President Donald Trump escalated his ongoing clash with Amazon, Google and Facebook, suggesting in an interview Thursday that the booming companies may be in a “very antitrust situation” – though he stopped short of saying they should be broken up.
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“I won’t comment on the breaking up, of whether it’s that or Amazon or Facebook,” Trump told Bloomberg News. “As you know, many people think it is a very antitrust situation, the three of them. But I just, I won’t comment on that.”
Trump reportedly declined on multiple occasions during the interview to elaborate on whether the companies should be broken up under antitrust laws. However, he repeated his claim this week that Google has treated conservative voices “very unfairly” on its platform.
The president has criticized Google throughout the week, alleging the tech giant suppressed conservative news outlets in search results in favor of left-leaning organizations. During an Oval Office press conference, he warned that Google, Facebook and Twitter “better be careful” to avoid bias.
Trump also tweeted a video that accused Google of failing to promote live streams of his State of the Union addresses in 2017 and 2018, as it had done during former President Barack Obama’s two terms in office. Google disputed that allegation and said it does not filter search results by political ideology.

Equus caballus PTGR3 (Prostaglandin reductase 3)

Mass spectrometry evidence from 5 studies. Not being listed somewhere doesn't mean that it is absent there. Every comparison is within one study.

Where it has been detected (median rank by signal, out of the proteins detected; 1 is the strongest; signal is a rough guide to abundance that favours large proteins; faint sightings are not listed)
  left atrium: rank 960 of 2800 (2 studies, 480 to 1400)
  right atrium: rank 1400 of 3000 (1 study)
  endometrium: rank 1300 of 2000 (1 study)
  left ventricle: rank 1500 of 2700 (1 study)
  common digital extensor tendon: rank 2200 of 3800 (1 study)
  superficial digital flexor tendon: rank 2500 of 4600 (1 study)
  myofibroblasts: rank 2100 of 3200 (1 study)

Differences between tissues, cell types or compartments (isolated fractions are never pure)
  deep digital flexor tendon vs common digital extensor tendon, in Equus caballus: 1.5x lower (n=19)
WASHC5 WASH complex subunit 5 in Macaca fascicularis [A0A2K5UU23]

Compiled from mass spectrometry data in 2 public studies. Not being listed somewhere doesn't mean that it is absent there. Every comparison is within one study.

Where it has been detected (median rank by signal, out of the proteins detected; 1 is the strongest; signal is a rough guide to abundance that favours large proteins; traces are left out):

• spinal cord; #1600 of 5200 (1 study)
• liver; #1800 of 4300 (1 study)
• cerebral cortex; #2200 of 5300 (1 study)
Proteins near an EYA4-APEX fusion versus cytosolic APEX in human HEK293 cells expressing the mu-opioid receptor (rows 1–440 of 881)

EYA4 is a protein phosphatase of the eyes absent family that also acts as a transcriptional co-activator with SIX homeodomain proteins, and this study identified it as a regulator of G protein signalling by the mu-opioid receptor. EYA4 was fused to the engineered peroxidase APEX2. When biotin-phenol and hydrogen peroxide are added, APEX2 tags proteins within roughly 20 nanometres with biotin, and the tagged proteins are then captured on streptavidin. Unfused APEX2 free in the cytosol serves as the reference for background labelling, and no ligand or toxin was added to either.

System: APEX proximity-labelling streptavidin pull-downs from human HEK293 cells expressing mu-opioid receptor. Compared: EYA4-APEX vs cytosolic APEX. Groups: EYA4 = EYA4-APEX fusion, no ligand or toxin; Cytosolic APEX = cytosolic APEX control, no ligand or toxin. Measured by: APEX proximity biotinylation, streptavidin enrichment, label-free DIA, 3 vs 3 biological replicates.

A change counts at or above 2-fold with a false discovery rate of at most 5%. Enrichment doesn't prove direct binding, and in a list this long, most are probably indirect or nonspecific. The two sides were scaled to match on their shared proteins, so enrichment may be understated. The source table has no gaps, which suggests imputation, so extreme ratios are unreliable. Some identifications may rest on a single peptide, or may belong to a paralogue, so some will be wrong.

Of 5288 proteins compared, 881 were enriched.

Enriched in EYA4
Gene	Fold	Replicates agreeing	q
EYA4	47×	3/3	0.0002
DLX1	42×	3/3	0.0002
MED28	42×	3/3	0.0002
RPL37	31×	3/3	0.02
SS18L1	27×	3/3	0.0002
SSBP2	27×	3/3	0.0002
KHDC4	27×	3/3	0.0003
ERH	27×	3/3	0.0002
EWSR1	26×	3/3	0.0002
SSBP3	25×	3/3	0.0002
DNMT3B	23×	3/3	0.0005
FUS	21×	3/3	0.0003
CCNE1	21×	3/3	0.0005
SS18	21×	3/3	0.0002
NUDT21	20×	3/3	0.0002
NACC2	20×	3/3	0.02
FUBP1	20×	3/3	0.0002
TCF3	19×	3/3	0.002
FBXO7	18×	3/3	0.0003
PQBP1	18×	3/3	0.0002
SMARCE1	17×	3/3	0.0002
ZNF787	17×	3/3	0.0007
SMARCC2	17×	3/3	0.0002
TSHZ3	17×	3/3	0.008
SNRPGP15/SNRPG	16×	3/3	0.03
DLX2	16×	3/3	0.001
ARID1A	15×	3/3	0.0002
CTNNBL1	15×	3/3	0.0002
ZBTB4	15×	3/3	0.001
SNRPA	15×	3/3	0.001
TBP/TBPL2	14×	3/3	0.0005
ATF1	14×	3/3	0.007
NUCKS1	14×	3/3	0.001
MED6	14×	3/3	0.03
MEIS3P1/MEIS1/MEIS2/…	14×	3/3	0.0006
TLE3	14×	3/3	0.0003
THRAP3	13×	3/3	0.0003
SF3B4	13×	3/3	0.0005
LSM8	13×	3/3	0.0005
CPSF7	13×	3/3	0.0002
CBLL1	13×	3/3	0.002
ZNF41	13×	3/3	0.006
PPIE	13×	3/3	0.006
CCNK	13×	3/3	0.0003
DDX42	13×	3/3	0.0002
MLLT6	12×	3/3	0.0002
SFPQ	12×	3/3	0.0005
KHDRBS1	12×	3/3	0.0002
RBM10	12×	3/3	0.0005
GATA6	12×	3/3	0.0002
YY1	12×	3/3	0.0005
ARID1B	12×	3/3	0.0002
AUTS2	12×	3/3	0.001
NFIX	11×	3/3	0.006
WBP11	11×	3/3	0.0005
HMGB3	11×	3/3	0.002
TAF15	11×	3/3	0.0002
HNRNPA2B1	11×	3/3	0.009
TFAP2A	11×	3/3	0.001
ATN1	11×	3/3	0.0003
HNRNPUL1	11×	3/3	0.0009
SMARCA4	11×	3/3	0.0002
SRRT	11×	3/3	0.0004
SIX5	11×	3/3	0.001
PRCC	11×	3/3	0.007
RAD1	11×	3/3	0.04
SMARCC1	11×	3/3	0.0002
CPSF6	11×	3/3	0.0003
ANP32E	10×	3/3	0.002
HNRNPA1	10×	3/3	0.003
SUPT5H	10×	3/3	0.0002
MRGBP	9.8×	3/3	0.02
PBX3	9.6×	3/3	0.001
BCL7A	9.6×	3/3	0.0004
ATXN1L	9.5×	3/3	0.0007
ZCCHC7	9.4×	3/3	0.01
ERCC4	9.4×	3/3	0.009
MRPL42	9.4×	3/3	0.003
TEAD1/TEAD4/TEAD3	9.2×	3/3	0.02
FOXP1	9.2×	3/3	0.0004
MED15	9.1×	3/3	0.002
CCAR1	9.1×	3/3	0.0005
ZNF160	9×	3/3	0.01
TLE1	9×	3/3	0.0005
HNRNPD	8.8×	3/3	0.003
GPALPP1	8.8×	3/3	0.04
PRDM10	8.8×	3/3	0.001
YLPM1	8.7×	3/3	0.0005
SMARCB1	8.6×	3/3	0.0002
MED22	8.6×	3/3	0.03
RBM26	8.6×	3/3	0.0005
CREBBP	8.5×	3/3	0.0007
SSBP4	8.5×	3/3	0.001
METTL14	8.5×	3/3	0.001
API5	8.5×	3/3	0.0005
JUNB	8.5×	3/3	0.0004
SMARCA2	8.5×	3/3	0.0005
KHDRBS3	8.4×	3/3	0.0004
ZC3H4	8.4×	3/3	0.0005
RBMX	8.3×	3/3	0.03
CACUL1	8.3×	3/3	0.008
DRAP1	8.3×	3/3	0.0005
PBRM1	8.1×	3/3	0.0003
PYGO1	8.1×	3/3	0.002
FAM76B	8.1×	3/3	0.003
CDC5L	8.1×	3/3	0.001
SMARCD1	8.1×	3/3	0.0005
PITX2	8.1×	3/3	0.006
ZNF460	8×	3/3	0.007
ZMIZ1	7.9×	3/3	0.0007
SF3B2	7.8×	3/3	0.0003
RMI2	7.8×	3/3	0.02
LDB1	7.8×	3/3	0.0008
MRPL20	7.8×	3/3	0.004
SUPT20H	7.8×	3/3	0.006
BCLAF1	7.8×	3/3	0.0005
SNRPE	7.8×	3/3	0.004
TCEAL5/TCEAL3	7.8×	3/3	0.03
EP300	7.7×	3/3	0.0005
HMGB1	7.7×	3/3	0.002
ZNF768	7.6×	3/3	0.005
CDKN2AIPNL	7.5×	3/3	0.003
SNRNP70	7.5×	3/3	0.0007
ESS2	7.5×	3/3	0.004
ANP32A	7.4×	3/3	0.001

Trump has also traded barbs with Amazon and its CEO, Jeff Bezos, on several occasions both before and during his presidency. Jeff Wilke, CEO of Amazon's Worldwide Consumer segment, dismissed the notion the ecommerce giant is a monopoly in an interview with the Wall Street Journal last October.
“I think there’s a big difference between horizontal breadth and vertical depth,” Wilke said. “In every one of the [Amazon’s business segments], we have incredible competition. In worldwide retail, we’re less than 1%. We think our job is to keep inventing for customers in each of these areas, and we hope that if we continue to invent well, they’ll choose us to be one of the folks who wins. I don’t think any one of these areas is a football game where there’s only one winner.”
Sen. Orrin Hatch (R-Utah) called Thursday for the Federal Trade Commission to investigate Google’s digital advertising practices for any antitrust violations. Google and Facebook earn the vast majority of revenue from digital advertising on web traffic.